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Fresh Homemade Ricotta


Yields about 4-1/2 cups ricotta

  • by from Fine Cooking
    Issue 134

Freshly made ricotta is so good, you'll want to eat it by the spoonful. With so few ingredients, the quality of each is very important. The better your milk and cream, the better your cheese will be. A high-quality sea salt will also make a difference. If you’d like to make a little less, the recipe is easily halved.

  • 1 gallon whole milk
  • 1 cup heavy cream
  • 1 Tbs. flaky sea salt, such as Maldon
  • 1/2 cup fresh, strained lemon juice (from 2 large lemons)

Line a colander with 3 to 4 layers of lightly dampened cheesecloth, and set it in a clean sink or large bowl.

Clip an instant-read or candy thermometer to the side of a heavy-duty 7- to 8-quart pot. Put the milk and cream in the pot and slowly warm it over medium heat, stirring occasionally with a silicone spatula, until it’s 185°F, about 20 minutes.

Remove from the heat, stir in the salt, and then slowly pour the lemon juice over the surface of the milk. Once all of the lemon juice has been added, stir gently for 1 to 2 minutes to encourage curds to form.

Gently ladle the curds into the prepared colander. Fold the ends of the cheesecloth over the curds to loosely cover. Drain until it reaches your desired consistency, 30 minutes for a soft ricotta and up to 24 hours for a very firm, dry, dense ricotta. Refrigerate if draining for more than a couple of hours. Transfer the drained ricotta to an airtight container and refrigerate for up to 3 weeks.

nutrition information (per serving):
Size : per 2 Tbs., Calories (kcal): 45, Fat (kcal): 3, Fat Calories (g): 30, Saturated Fat (g): 2, Protein (g): 2, Monounsaturated Fat (g): 1, Carbohydrates (mg): 3, Polyunsaturated Fat (mg): 0, Sodium (g): 130, Cholesterol (g): 10, Fiber (g): 0,

Photo: Scott Phillips

OHH EMM GEE !! This was delicious, I've made it twice so far and it's been outstanding both times. As noted, not all lemons are created equal and both times, I've needed to add a little extra lemon juice with the first batch distinctly lemon-flavored and the second batch, not lemony at all .. either way, this recipe is well worth the 30 minutes and I'll never use store bought ricotta again !!

We made this recipe and it is as easy as they are saying. The cheese produced was AMAZING! We also made the stuffed shells recipe and the stuffed pork chops. Delicious.

Super Fabulous! Couldn't be easier to do. I'll never buy the stuff in the tub again. Even my 5-year old grandson commented when eating the stuffed shells -- I love this cheese!!!! Made a recipe with stuffed shells with half of the cheese and used the other half to make a ricotta cake. Made the cheese again a few days later and made two more cakes to take to a party. Yes…that's how good this stuff is!

Loved this!! Wish I had read the reviews before making it - I would have had firmer curds by using more lemon juice as suggested by another reviewer. No matter - it was utterly delicious in the stuffed shells, the suggested toasts and right off the spoon. Will never buy store bought again. Can't wait to try the pork chop recipe.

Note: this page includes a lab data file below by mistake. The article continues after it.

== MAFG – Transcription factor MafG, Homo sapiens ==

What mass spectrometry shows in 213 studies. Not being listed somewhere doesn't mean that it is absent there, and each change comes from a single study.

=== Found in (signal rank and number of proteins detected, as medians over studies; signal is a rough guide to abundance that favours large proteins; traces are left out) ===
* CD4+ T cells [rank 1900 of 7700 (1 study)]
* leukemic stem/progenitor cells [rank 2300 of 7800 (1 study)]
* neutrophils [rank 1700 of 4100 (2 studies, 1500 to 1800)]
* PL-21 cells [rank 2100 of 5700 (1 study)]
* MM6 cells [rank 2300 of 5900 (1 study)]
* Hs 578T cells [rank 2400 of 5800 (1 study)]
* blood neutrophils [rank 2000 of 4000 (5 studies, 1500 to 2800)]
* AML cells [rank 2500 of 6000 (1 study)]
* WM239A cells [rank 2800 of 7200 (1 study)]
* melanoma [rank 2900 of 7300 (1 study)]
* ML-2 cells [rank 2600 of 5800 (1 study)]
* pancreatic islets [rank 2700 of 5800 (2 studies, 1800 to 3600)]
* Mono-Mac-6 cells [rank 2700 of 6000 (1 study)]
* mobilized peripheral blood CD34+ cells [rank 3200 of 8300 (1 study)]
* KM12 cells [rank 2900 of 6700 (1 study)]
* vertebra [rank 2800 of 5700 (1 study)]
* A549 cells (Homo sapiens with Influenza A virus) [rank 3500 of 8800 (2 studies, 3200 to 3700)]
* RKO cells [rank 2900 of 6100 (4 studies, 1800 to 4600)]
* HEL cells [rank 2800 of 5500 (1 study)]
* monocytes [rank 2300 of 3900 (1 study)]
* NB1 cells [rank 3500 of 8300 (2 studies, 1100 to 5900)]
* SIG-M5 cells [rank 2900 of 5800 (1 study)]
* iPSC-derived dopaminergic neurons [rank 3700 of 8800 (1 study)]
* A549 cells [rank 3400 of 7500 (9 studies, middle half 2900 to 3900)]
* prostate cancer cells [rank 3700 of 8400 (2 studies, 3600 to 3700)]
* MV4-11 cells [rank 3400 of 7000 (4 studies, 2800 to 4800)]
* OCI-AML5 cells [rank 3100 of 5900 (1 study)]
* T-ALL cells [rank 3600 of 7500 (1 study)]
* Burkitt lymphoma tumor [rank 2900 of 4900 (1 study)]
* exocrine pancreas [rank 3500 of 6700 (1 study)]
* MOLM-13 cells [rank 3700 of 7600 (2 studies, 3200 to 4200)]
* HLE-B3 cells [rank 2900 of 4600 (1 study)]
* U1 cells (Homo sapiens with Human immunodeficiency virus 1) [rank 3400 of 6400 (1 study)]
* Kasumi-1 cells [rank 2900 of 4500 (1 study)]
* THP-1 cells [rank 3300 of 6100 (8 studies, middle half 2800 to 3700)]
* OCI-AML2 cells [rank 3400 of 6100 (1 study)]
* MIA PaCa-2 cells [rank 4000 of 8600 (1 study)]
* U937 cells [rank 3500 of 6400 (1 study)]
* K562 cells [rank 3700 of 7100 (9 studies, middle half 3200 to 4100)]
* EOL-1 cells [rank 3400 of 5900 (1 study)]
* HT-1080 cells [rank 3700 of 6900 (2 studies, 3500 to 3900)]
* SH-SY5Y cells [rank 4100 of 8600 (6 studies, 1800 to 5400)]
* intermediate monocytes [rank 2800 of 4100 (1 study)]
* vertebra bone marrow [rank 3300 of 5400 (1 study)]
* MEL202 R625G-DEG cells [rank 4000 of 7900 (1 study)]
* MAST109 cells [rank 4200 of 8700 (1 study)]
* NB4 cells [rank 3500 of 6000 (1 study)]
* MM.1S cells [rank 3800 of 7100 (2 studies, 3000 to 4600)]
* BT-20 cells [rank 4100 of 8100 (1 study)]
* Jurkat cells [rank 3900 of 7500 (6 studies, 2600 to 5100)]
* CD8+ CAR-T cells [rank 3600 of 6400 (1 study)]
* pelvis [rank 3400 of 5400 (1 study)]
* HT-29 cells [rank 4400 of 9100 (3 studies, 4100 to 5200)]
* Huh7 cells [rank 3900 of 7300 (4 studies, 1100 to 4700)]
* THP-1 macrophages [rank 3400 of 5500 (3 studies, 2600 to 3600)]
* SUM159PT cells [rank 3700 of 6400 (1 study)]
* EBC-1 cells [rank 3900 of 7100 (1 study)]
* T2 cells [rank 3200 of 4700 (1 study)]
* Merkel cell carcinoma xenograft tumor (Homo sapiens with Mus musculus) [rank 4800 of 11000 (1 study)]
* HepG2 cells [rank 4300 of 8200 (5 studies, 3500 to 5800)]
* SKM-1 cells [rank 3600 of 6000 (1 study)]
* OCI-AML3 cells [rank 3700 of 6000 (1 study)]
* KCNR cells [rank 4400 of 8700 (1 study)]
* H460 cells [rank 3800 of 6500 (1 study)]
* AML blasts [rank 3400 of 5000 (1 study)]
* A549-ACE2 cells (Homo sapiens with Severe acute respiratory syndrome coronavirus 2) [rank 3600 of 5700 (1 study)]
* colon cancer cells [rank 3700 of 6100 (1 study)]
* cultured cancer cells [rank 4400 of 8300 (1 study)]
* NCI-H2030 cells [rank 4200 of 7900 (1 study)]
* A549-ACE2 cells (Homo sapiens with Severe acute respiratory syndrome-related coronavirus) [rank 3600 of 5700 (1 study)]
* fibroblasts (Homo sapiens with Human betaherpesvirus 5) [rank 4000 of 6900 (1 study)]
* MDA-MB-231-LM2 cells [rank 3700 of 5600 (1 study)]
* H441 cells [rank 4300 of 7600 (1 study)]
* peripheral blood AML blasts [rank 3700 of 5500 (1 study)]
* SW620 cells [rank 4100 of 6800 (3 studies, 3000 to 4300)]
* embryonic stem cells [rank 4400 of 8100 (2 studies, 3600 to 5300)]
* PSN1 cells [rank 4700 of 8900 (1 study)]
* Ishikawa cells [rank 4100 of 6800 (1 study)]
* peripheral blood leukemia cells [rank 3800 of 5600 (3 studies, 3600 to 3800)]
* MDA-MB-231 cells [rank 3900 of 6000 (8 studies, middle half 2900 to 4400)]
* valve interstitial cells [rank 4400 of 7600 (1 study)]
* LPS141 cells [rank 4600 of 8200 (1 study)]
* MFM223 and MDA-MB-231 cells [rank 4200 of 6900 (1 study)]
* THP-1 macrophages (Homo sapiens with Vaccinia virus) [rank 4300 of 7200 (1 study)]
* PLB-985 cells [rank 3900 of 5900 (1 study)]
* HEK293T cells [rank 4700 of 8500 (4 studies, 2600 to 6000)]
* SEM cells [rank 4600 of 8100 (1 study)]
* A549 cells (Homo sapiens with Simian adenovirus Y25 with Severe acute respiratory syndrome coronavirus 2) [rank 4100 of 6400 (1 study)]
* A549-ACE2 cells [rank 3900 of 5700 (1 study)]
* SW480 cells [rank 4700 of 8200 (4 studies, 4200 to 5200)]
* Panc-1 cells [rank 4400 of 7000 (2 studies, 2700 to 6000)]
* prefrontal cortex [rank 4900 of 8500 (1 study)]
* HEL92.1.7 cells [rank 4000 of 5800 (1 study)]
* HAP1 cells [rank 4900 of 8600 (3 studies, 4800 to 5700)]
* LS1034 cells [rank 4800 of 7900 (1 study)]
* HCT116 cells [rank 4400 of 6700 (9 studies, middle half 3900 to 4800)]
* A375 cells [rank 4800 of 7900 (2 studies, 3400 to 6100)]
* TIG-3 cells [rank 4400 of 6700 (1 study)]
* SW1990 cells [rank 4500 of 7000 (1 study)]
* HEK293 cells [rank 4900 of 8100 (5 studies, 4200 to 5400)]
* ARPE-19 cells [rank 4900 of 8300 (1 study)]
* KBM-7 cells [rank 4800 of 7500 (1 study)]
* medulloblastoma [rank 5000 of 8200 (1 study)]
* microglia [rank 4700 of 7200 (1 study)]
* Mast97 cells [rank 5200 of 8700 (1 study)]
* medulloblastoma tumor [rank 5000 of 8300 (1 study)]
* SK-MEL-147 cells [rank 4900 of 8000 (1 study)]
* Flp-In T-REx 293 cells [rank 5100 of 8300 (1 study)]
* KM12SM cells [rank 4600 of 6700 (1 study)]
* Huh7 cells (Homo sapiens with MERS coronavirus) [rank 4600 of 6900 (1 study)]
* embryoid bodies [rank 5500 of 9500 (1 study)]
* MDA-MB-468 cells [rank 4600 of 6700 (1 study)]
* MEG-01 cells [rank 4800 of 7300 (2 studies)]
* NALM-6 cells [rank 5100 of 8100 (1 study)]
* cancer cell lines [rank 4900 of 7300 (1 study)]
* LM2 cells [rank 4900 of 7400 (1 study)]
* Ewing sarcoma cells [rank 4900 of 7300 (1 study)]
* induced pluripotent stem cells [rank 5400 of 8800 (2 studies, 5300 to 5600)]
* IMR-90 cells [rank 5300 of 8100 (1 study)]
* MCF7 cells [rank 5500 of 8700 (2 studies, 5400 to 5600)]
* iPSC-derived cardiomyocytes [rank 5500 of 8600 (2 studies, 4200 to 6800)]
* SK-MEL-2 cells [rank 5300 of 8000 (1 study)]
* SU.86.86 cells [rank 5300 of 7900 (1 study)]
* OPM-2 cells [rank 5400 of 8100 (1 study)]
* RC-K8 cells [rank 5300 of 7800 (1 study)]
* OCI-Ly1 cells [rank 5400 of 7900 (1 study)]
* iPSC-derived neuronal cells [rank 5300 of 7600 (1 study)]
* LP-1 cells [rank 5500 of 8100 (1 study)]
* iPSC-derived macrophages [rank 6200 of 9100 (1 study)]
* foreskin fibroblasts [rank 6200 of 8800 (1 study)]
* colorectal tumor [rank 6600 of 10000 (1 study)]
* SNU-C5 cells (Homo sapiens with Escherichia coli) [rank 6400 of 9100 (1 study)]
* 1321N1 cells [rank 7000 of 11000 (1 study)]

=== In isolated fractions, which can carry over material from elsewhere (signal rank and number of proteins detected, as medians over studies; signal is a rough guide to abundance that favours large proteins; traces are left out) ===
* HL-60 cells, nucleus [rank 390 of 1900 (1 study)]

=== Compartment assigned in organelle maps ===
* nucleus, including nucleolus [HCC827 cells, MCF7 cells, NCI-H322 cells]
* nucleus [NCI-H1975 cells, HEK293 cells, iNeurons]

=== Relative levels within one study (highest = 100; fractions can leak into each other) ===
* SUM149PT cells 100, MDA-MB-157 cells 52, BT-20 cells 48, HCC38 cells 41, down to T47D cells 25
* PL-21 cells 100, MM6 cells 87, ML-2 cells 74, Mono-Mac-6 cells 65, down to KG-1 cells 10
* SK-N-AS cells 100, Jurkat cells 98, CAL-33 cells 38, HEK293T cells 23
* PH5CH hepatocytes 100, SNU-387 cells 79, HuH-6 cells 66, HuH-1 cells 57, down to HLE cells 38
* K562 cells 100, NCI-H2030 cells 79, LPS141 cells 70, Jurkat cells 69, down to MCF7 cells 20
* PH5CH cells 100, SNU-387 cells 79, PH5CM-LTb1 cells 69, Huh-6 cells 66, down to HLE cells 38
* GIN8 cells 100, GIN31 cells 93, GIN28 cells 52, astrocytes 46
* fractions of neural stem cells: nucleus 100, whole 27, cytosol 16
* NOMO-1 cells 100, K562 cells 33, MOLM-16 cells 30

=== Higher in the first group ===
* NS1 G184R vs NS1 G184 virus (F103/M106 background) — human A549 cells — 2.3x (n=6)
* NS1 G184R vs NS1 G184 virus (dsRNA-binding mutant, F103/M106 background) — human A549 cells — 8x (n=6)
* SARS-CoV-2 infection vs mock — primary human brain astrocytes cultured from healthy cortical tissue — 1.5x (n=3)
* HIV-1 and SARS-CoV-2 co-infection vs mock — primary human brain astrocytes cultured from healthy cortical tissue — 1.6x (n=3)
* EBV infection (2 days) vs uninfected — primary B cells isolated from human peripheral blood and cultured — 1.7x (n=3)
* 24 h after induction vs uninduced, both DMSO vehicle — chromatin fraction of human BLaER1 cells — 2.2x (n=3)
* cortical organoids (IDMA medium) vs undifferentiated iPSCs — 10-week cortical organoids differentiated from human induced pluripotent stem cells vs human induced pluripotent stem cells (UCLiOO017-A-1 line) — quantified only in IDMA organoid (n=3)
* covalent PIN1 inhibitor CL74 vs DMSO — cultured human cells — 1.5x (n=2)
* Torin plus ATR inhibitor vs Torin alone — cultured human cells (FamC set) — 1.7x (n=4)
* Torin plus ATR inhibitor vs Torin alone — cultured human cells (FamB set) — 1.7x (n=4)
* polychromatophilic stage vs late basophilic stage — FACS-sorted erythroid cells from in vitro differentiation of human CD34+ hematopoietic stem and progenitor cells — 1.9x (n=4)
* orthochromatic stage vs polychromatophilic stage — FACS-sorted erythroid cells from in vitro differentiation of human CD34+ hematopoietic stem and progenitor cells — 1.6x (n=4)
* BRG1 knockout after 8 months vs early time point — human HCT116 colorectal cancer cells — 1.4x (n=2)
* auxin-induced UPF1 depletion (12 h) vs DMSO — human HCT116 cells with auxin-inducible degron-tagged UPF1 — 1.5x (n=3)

this recipe was easy to make and as good as it gets. i hope never to use store-bought ricotta again. i used it in the stuffed pork chop recipe which was also a five star hit.

I loved making homemade ricotta. My children loved it as well. My only disappointment was the gross over estimation of the yield. I needed to make 2 batches in order to get a scant 4 cups. Maybe it was the lemons I used, but if there is that much variation in output I think next time I would use vinegar and lemon to get a more consistent outcome volume.

Excellent recipe – indescribably delicious! Be aware, however, that the article that accompanies this recipe states, “The slight differences in one lemon’s acidity versus another’s can have an influence on the size and quantity of curds.” I absolutely found this to be true. I made half of a recipe, measured everything carefully, used a thermometer and followed the directions to a “t” but when I added the lemon juice … very little happened. Barely a curd. Reluctant to just toss the batch and start over (particularly since I had bought the best organic milk and cream that I could find) and remembering what the article said about differences in lemon acidity, I added additional lemon juice until I saw curds forming (about an additional 2 tablespoons for the half recipe I was making). The rest of the recipe worked beautifully and the result was not overly lemony at all! Perhaps the recipe should be amended to give a range of lemon juice – suggesting that one start with the minimum amount and then adding additional juice if needed until curds start to form.

Excellent! So easy and I have never tasted Ricotta this fresh. The lemon gives it a delicious fragrance. Strained it for 24 hours until thick and used it in lasagna with no runny water. Am making it again for breakfast and will stop draining after about 30 minutes for a creamier texture.

It was my first time making ricotta and it will not be my last!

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